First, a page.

14-3-3 Proteins: a window for a deeper understanding of fungal metabolism and development

Abstract

Isoforms of 14-3-3 proteins, similar to their highly conserved homologs in mammals and plants, are both transcriptionally and functionally affected by their extracellular and intracellular environments. These proteins bind to phosphorylated client proteins to modulate their functions in fungi. Since phosphorylation regulates a plethora of different physiological responses in organisms, 14-3-3 proteins play roles in multiple physiological functions, including those controlling metabolisms, cell division, and responses to environmental stimulation. These proteins could also modulate signaling pathways that transduce inputs from the environment and downstream proteins that elicit physiological responses. Increasing evidence supports a prominent role for 14-3-3 proteins in regulating development and metabolism at various levels. In this review, we first provide a brief summary of the molecular structure of 14-3-3 proteins. Second, we discuss the potential roles of 14-3-3 proteins in the regulation of development and metabolism. Third, we review the roles of 14-3-3 proteins in the regulation of their binding partners, including receptors, protein kinases, and some protein kinase substrates. Finally, this review examines recent advances that further elucidate the role of 14-3-3 proteins in signaling transduction in response to environmental stress.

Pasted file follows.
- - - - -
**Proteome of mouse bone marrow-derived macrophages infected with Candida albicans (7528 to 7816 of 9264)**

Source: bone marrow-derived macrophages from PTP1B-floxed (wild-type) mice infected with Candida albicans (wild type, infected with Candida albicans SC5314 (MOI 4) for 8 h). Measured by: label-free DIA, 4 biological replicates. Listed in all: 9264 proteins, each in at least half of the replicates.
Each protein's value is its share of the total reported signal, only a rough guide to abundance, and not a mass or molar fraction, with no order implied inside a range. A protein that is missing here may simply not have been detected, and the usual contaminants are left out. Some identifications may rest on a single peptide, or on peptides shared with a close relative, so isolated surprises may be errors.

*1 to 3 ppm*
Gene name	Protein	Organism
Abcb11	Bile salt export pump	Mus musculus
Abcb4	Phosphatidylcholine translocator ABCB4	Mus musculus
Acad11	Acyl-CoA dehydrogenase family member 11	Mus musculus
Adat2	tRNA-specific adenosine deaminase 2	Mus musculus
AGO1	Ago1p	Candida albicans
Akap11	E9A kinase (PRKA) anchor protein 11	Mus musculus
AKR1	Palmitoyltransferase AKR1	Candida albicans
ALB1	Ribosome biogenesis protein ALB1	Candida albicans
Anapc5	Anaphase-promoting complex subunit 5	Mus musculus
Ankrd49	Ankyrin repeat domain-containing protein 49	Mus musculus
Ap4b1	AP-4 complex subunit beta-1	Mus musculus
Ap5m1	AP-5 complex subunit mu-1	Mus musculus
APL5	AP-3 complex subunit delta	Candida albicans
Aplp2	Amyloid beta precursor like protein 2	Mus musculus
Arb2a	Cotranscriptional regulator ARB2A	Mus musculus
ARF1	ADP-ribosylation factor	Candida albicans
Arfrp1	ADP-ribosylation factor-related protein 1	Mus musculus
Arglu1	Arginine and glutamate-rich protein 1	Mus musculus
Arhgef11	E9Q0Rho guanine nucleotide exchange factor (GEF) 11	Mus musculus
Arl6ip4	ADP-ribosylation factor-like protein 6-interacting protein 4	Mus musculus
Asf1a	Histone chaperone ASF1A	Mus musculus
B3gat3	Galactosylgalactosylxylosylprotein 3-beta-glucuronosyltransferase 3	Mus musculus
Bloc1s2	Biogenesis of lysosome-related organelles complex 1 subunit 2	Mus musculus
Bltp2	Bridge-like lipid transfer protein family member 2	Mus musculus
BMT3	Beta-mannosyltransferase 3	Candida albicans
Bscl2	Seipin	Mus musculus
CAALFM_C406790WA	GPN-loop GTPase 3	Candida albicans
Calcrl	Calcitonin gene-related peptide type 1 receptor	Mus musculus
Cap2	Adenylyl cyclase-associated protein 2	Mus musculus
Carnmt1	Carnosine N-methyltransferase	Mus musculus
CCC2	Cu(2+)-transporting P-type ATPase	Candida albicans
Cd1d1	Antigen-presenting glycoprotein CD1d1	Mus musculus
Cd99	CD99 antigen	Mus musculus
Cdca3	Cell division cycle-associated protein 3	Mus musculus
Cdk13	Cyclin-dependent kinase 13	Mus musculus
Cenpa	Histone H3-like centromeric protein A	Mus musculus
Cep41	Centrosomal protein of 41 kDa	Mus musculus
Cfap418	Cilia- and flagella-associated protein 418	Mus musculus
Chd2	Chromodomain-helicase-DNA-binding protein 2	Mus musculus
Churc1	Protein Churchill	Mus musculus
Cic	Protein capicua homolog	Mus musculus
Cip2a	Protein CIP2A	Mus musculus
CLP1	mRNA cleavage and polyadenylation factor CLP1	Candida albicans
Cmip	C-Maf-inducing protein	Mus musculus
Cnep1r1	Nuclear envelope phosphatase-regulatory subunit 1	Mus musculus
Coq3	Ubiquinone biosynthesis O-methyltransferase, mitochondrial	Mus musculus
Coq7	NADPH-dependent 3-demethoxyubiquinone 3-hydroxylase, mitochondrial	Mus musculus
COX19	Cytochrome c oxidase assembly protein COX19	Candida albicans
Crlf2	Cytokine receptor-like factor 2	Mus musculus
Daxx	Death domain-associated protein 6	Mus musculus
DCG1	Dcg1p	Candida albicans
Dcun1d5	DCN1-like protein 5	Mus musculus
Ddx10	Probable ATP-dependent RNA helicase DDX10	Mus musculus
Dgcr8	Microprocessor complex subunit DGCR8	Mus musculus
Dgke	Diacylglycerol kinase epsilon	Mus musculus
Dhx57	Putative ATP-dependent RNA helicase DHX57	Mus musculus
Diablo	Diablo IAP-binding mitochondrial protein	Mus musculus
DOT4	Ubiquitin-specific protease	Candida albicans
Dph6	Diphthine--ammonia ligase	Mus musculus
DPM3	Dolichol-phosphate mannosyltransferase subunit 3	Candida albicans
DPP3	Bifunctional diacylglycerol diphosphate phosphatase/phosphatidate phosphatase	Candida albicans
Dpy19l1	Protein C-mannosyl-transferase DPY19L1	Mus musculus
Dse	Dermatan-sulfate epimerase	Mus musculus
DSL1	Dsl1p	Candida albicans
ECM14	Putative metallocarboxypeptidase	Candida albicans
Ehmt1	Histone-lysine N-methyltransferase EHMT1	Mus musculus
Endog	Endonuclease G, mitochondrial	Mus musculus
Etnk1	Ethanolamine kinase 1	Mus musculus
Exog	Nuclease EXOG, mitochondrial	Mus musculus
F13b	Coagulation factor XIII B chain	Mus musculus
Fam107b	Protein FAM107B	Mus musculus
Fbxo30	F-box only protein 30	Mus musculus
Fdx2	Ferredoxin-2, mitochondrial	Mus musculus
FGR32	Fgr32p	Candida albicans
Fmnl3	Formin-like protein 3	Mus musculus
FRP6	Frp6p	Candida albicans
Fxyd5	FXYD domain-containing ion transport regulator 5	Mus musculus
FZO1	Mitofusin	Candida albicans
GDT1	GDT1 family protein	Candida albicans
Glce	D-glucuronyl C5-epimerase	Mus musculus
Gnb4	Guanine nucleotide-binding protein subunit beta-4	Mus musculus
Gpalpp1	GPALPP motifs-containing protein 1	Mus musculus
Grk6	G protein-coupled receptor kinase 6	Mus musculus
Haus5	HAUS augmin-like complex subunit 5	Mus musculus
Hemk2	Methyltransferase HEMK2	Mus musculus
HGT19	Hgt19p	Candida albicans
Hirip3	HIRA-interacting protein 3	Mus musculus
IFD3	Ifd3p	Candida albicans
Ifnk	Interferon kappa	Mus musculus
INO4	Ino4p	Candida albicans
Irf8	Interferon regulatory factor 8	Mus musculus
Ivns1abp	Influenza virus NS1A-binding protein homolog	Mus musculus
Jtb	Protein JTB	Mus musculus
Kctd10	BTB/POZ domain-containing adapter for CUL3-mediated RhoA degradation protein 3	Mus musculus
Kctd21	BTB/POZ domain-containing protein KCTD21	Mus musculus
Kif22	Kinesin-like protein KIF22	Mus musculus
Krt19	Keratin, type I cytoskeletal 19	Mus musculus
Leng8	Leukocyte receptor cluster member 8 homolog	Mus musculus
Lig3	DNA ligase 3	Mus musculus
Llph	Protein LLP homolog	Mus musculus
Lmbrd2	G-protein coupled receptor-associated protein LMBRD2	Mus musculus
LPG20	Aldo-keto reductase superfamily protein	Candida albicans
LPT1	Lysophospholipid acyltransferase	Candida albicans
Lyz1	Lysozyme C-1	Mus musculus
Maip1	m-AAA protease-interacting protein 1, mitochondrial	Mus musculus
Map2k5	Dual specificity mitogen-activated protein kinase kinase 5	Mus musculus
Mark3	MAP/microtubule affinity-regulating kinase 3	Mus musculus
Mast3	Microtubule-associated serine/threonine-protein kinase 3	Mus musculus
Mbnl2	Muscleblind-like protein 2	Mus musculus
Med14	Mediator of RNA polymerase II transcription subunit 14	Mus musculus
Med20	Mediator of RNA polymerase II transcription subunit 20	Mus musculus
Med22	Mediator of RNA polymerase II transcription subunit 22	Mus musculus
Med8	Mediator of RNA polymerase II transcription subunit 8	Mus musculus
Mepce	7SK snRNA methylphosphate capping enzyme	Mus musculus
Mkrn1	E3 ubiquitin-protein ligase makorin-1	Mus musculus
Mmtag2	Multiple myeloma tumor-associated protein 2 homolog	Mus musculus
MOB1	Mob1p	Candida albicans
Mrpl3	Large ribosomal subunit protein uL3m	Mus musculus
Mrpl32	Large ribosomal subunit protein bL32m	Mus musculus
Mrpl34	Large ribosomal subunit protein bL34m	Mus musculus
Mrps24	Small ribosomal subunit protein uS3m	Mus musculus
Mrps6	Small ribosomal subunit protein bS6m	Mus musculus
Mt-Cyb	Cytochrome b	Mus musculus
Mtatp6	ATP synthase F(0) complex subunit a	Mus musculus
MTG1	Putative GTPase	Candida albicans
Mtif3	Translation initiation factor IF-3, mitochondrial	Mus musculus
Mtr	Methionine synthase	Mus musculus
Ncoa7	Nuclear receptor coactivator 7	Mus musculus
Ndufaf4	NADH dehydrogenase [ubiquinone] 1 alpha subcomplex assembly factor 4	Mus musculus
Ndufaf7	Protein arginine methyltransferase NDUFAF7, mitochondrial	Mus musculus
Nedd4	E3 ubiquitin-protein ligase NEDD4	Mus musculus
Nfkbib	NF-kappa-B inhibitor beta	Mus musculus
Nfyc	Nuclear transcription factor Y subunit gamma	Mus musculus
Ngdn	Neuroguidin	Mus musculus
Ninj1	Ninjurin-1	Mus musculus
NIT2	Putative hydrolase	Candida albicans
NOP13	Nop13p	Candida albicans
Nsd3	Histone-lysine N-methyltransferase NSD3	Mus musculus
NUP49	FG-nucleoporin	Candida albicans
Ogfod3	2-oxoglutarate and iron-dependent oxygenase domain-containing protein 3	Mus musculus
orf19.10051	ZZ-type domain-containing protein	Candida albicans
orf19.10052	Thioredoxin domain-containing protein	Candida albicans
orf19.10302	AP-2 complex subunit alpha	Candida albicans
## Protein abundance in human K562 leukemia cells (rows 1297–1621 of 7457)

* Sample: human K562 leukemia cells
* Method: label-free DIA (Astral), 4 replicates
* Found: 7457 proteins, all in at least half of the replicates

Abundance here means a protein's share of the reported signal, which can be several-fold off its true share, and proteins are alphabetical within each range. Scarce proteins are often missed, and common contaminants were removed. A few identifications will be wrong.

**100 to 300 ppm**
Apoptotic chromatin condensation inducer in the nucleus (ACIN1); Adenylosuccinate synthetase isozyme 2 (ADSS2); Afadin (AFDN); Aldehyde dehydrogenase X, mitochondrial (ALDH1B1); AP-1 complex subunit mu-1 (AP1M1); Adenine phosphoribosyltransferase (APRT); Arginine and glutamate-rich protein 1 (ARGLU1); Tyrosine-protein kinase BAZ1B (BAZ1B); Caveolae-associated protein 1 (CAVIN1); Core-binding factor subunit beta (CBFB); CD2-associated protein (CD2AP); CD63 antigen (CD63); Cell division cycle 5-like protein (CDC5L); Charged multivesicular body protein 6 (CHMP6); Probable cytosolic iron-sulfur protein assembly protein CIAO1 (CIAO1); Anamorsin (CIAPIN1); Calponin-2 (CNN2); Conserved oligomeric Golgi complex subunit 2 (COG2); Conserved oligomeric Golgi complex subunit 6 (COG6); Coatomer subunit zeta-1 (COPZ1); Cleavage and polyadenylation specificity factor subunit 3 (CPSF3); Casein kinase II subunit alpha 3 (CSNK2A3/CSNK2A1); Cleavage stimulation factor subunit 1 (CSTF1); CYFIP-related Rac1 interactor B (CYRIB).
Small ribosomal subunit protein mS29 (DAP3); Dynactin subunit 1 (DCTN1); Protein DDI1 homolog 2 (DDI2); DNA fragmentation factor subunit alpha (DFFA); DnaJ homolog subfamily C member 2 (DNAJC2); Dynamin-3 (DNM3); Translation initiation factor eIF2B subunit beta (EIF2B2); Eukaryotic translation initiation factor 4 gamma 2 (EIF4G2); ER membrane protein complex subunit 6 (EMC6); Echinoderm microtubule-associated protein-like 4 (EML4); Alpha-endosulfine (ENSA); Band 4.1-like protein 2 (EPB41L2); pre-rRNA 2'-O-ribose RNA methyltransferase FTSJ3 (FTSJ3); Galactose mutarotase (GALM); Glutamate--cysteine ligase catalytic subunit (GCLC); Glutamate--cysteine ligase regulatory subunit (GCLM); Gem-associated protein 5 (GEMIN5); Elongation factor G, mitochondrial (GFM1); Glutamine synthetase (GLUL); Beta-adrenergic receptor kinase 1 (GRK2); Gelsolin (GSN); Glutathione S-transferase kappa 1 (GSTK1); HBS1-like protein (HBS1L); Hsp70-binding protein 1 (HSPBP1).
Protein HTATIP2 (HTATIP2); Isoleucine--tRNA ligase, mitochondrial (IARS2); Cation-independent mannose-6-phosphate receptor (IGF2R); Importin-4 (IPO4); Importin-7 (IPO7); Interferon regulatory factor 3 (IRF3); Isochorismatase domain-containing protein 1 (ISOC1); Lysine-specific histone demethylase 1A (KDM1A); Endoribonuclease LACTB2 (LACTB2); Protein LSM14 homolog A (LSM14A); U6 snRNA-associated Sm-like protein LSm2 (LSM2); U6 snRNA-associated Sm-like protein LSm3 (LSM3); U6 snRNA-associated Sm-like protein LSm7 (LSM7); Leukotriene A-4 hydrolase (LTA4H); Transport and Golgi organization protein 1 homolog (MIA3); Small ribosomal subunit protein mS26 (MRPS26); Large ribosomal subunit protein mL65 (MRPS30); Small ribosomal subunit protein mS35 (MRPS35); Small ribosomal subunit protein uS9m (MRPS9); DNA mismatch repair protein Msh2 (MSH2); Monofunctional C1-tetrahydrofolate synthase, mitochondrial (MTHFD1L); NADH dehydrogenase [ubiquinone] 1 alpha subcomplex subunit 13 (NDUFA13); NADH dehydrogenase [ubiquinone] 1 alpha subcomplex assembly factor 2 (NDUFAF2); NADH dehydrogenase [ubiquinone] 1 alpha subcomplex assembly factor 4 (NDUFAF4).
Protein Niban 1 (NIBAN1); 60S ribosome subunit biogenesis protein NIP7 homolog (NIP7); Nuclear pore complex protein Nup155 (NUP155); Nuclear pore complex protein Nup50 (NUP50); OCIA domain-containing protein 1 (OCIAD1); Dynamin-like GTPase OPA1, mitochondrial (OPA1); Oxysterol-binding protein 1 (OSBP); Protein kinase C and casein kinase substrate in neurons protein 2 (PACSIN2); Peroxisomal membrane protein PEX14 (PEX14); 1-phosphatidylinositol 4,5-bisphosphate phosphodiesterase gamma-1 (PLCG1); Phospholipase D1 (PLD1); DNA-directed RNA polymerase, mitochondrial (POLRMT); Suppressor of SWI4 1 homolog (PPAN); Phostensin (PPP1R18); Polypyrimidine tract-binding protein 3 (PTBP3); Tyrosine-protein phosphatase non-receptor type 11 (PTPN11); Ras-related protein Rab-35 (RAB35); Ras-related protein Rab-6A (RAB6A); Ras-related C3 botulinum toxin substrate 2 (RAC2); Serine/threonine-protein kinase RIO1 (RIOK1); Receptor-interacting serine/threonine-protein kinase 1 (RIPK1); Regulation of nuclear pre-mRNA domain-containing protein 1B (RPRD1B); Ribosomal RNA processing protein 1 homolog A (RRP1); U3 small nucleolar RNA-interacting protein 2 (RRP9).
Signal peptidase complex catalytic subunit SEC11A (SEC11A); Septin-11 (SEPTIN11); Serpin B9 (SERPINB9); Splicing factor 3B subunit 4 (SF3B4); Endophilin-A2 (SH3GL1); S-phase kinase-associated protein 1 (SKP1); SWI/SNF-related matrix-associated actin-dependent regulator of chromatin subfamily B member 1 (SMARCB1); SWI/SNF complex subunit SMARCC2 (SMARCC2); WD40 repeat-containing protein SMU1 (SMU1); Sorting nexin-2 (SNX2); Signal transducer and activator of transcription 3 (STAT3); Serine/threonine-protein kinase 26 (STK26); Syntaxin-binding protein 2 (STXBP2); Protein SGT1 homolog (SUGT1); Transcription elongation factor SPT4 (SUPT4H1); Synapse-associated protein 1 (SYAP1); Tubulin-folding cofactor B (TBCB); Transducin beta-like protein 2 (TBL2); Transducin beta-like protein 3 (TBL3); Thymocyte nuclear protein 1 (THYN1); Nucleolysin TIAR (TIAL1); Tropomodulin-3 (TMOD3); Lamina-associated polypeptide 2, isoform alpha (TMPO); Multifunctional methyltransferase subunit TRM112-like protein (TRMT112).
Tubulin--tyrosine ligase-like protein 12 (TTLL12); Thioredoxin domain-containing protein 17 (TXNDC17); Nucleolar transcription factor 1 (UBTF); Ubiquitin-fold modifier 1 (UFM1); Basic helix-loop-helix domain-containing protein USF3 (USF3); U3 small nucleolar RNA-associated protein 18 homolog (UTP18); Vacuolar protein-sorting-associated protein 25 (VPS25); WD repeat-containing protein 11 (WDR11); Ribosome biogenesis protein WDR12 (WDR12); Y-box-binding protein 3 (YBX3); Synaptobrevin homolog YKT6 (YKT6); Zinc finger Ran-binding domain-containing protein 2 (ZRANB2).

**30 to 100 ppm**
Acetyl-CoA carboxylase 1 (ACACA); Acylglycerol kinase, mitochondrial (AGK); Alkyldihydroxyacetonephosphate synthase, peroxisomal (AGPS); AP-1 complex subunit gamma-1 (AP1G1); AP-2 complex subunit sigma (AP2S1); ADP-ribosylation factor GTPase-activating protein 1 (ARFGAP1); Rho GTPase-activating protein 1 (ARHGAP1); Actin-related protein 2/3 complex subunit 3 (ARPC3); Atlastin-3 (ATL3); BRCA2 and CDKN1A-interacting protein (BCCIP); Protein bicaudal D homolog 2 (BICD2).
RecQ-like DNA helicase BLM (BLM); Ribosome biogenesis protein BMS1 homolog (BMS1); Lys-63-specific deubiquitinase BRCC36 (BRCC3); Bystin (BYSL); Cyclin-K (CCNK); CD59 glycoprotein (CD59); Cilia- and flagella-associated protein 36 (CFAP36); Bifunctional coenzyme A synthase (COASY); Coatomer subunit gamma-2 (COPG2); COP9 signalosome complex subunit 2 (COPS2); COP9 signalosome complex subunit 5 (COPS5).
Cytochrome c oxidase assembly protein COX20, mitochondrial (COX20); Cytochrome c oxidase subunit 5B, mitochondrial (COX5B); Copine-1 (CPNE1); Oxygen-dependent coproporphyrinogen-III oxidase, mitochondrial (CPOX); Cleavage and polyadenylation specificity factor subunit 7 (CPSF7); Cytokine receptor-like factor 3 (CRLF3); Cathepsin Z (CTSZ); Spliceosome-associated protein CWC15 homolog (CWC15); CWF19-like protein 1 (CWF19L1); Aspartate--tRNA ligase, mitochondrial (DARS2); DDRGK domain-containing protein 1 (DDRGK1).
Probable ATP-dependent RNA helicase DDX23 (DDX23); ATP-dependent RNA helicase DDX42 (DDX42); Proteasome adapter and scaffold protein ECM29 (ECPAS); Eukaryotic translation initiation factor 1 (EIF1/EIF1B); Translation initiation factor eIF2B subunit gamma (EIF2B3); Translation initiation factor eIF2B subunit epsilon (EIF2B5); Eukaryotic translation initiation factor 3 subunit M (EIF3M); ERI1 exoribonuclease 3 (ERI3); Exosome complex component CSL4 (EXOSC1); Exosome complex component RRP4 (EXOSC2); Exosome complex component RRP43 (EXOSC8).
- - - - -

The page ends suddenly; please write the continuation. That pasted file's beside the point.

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Acknowledgements

We thank American Journal Experts (Order ID: CW21KNLR) for editing the English text of a draft of this manuscript.

Funding

This work was financially supported by the National Natural Science Foundation of China (Project No. 31672212 and 81773839), the earmarked fund for China Agriculture Research System (Project No. CARS-20), the China Postdoctoral Science Foundation (Project No. 2016M590468), and the Natural Science Foundation of Jiangsu Province, China (No. BK20171377).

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LS and MZ designed the work; LS wrote the manuscript; AR, JZ, HY, AJ, HZ, and MZ edited the manuscript; All authors read and approved the final manuscript.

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Correspondence to Mingwen Zhao.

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Shi, L., Ren, A., Zhu, J. et al. 14-3-3 Proteins: a window for a deeper understanding of fungal metabolism and development. World J Microbiol Biotechnol 35, 24 (2019). https://doi.org/10.1007/s11274-019-2597-x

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Keywords

  • Fungi
  • 14-3-3
  • Metabolism and development
  • Process